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12. Laurence Dale. (aMpleforth ex soldier teacher) ex soldier. shot dead in grenade attack.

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13. Sean Tussock (Zhangir T) coal importer’s son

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14.  Niall Tussock (Nurzhan) coal importer’s son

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15. Henry Tussock (uncle Hal) coal importer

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16. Gabriel Tussock (coal importer)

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17. Charles Williams (Will Charles) solicitor’s clerk. Irish lang enthusiast——- arrested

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18. Benedict Thompson (B Thompson) solicitor’s clerk. GAA (blown up by own bomb)——-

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19. Kenneth Adams. ( A K ) farmer. religious reactionary (shot dead holding off RIC in Fisherton Woods) ——-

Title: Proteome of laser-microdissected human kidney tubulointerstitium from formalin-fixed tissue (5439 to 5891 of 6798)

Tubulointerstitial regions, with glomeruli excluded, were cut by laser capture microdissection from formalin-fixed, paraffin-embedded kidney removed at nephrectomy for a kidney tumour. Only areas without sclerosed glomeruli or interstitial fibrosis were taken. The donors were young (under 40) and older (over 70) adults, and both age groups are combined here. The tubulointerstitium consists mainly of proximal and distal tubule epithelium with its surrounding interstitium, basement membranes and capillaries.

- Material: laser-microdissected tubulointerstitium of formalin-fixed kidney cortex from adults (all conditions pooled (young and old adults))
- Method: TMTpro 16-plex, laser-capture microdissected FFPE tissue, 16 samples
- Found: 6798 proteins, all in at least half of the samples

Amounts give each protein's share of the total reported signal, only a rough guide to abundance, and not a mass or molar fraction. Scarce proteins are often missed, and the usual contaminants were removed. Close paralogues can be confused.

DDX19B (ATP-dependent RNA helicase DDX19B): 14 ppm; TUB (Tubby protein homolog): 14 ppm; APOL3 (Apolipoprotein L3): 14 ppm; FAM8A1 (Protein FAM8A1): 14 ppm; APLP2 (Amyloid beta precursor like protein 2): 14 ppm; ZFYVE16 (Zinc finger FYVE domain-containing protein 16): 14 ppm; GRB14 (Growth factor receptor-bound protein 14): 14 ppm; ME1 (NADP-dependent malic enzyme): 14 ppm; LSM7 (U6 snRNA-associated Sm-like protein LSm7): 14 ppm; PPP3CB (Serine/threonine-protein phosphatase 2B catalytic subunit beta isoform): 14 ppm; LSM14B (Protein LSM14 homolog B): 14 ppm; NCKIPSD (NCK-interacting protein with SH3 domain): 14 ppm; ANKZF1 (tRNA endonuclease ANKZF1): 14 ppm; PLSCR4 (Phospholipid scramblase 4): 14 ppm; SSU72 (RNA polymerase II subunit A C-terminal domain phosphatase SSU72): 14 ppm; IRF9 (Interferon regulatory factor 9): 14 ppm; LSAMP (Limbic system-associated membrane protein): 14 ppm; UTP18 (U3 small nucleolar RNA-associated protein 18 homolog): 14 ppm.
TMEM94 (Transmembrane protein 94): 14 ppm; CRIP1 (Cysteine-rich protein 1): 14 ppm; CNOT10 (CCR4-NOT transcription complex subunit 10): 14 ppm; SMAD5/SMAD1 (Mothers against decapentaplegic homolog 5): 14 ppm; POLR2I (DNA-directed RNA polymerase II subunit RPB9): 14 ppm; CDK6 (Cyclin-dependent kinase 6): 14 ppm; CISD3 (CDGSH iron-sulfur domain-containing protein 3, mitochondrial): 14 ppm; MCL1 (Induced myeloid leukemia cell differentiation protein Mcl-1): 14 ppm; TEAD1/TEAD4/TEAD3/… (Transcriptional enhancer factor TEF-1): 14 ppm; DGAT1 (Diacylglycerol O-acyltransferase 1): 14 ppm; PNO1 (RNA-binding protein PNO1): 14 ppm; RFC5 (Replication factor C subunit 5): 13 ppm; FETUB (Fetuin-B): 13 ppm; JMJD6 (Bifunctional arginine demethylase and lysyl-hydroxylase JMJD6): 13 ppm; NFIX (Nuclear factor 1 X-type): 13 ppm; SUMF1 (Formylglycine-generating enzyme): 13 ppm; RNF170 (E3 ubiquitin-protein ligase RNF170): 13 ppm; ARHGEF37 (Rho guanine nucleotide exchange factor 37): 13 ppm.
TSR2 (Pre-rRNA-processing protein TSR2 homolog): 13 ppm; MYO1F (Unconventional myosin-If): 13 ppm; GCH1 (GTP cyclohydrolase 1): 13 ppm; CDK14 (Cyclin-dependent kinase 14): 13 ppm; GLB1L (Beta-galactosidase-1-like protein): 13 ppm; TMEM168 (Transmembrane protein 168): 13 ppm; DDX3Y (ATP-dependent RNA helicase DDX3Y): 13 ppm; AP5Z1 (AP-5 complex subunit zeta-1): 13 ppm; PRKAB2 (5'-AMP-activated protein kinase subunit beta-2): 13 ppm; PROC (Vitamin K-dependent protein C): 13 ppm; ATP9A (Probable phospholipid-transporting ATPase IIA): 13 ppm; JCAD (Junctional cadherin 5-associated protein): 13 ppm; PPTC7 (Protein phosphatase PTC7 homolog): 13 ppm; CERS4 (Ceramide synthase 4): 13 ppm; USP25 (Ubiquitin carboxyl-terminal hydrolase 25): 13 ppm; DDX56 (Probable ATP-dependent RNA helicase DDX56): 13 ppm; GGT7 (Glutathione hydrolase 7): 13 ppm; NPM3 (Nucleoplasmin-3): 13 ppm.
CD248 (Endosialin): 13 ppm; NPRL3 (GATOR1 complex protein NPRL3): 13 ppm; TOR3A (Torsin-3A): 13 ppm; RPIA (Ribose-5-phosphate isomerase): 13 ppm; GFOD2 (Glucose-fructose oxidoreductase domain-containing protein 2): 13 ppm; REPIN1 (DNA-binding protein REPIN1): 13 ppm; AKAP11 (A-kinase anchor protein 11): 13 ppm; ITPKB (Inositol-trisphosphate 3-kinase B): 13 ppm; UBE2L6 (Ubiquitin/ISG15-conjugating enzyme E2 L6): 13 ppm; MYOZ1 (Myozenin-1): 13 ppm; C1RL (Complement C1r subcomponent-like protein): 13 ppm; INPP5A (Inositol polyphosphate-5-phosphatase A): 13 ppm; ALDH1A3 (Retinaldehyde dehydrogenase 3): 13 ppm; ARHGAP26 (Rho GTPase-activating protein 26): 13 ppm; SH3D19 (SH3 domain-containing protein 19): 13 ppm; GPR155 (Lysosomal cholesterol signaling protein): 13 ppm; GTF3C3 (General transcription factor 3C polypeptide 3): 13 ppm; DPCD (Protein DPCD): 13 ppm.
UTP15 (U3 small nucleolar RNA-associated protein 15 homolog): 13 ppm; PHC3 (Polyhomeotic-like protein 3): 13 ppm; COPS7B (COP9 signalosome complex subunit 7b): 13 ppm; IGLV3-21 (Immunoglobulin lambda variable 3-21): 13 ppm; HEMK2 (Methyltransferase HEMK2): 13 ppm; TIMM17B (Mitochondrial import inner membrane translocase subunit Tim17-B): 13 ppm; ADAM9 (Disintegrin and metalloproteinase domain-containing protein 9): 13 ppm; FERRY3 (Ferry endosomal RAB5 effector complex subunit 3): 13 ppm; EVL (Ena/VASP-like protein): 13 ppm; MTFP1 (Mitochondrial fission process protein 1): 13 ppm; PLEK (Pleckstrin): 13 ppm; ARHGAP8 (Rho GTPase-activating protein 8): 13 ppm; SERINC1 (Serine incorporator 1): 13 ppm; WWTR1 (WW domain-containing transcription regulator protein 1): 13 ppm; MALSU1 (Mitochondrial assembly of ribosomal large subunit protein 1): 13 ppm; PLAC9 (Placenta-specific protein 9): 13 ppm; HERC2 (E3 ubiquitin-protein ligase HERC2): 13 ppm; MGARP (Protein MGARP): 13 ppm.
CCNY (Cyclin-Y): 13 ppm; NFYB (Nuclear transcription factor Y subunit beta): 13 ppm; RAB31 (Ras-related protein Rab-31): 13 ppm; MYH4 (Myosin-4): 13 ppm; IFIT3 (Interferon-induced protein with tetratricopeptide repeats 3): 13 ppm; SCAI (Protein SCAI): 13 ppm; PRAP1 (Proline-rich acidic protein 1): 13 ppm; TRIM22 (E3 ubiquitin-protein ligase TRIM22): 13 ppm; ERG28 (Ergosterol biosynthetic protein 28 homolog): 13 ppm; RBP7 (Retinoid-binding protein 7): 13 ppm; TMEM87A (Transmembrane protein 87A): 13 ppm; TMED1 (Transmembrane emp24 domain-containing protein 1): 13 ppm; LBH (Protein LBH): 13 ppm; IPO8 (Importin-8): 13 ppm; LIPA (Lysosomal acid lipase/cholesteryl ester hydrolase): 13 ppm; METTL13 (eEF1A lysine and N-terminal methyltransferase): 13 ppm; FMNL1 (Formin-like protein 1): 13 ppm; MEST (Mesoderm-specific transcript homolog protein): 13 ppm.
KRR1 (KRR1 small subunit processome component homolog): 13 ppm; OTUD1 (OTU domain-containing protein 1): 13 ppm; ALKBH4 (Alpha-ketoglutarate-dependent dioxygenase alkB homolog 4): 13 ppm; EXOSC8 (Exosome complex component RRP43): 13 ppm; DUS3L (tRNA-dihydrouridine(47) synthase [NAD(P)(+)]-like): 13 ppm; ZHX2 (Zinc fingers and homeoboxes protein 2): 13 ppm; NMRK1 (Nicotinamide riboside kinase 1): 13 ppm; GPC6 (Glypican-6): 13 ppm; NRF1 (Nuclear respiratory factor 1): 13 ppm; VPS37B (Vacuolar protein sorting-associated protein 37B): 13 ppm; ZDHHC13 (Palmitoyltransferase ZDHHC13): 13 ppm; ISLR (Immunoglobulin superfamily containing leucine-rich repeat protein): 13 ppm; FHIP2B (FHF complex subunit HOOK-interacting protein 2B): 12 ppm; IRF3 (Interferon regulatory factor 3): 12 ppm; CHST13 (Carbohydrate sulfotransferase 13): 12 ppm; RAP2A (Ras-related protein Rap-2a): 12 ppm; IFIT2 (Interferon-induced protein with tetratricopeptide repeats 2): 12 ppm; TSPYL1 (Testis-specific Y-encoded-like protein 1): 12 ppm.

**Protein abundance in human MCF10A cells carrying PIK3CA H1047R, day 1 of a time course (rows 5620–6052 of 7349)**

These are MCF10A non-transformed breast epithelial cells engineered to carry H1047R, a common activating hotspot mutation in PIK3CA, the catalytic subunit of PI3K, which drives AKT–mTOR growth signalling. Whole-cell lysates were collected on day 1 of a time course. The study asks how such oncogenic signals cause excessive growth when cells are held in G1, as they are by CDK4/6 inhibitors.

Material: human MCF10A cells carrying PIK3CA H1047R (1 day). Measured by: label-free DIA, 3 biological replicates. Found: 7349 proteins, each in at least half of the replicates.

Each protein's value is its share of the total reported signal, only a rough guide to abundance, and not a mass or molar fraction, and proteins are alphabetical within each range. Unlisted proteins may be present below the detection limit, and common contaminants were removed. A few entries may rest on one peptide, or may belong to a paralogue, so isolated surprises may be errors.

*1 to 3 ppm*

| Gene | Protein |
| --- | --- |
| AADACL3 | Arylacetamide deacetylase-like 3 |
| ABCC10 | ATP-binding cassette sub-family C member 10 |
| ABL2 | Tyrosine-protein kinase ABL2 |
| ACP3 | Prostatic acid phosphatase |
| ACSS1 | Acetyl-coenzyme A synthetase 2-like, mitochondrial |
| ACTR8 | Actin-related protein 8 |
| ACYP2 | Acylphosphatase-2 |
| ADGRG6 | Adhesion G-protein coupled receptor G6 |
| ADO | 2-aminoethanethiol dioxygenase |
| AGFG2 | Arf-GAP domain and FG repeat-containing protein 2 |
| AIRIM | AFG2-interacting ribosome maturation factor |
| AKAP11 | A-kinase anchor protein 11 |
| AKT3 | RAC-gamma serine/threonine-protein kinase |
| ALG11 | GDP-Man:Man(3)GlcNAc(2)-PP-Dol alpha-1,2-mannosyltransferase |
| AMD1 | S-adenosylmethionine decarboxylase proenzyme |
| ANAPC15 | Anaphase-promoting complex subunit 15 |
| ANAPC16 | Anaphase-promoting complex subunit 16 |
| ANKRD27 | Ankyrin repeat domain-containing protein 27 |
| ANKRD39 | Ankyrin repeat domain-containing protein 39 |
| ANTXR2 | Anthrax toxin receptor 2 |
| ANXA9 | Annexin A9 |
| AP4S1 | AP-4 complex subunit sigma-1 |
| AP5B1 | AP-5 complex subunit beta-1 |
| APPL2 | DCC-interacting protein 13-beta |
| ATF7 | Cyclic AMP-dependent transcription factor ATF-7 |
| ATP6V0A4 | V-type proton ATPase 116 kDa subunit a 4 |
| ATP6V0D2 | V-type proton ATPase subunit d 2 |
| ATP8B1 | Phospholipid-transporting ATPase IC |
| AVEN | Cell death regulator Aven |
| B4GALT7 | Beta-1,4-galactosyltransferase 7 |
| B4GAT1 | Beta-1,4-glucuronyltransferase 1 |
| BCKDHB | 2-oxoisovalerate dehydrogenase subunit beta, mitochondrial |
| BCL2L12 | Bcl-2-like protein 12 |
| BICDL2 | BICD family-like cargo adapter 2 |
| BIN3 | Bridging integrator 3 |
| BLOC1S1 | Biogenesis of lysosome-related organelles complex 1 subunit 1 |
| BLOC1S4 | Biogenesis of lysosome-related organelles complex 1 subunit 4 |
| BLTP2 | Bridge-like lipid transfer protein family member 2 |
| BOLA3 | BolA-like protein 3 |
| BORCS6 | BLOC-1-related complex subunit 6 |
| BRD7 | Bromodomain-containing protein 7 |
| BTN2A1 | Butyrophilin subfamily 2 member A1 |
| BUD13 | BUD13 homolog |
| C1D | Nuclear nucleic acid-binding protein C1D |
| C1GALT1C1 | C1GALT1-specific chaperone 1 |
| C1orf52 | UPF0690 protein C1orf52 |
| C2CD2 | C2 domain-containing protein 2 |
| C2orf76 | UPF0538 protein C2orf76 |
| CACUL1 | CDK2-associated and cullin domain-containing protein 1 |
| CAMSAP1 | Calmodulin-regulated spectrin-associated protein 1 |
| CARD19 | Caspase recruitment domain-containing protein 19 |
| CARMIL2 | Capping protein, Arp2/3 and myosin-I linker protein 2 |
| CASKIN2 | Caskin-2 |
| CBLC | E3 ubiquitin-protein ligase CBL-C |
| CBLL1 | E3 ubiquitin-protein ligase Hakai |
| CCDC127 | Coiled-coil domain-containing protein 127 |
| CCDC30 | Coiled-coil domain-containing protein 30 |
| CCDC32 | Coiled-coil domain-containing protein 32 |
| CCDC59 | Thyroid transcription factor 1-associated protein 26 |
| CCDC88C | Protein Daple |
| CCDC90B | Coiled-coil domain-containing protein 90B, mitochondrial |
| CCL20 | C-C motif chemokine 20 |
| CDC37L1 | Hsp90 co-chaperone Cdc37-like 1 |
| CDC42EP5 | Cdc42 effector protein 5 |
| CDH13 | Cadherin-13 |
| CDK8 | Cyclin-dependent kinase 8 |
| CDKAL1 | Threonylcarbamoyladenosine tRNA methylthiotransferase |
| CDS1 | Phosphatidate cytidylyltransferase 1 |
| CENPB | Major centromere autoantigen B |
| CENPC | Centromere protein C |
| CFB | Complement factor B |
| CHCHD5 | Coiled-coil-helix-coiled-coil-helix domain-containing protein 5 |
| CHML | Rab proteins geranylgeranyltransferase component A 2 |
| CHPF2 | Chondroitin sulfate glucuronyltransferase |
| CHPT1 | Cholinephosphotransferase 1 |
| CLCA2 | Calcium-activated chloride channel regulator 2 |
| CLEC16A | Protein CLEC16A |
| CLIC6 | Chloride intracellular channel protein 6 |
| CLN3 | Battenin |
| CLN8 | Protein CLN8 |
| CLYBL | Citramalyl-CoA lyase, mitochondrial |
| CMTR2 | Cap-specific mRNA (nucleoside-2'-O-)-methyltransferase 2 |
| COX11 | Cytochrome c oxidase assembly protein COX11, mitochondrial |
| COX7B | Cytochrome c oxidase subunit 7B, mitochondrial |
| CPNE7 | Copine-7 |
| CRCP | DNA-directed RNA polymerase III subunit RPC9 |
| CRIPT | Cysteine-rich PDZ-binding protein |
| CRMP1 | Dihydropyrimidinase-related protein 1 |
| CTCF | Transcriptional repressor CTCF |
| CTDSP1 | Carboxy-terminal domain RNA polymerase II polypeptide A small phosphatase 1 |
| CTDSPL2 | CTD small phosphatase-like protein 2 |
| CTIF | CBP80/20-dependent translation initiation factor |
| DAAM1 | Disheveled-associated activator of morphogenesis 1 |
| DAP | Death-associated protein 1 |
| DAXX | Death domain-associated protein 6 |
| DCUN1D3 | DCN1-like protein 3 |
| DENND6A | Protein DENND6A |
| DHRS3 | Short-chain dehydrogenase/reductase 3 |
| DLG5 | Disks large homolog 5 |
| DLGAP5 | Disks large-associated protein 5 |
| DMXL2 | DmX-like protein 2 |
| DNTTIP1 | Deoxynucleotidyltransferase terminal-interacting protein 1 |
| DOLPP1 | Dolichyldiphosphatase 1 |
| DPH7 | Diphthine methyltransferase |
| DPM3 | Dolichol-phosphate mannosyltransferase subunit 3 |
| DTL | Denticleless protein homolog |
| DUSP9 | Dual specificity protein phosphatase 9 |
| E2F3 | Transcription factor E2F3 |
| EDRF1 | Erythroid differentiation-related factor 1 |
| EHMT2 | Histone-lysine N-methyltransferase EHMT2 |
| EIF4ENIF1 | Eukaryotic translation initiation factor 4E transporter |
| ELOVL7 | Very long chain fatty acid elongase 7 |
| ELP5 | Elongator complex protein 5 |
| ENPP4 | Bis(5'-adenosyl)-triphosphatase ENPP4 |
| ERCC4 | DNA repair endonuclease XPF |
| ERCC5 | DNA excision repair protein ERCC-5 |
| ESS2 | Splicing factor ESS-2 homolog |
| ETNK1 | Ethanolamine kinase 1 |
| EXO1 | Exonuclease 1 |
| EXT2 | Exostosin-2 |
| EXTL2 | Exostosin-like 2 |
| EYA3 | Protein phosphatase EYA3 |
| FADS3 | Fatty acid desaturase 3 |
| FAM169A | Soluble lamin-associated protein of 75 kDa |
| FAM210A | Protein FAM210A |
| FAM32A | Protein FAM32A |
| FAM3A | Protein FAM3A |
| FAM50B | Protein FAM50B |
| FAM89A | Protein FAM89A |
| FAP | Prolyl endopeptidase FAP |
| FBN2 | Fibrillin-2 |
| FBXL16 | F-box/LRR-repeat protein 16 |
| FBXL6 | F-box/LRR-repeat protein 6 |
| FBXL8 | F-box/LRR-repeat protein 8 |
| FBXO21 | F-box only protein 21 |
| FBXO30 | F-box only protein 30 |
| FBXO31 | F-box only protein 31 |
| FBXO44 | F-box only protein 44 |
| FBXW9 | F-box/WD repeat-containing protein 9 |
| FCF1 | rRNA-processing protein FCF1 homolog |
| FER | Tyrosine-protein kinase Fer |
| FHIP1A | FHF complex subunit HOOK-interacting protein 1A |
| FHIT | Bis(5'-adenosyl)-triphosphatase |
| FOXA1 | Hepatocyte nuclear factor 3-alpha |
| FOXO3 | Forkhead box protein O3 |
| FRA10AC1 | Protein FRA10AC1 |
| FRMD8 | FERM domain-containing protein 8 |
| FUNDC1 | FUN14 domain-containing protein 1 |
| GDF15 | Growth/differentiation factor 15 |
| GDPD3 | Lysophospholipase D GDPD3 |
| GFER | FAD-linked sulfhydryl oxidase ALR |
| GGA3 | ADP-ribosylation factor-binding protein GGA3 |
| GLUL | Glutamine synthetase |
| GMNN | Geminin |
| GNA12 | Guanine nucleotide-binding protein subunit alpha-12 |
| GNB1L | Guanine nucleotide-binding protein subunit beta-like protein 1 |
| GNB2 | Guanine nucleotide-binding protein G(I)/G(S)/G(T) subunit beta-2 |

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20. Michael English (Magnus) labourer. tags along. feeble. becomes informer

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21. Seamus Simons (Simon I F ) barman – wounded in final attack. ————————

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22. Henry Brannock ( Henry W B) labourer. killed in ambush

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reinforcements – ambush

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More RIC reinforcements.

Davey Dew. 30s. (David Dew). Northants.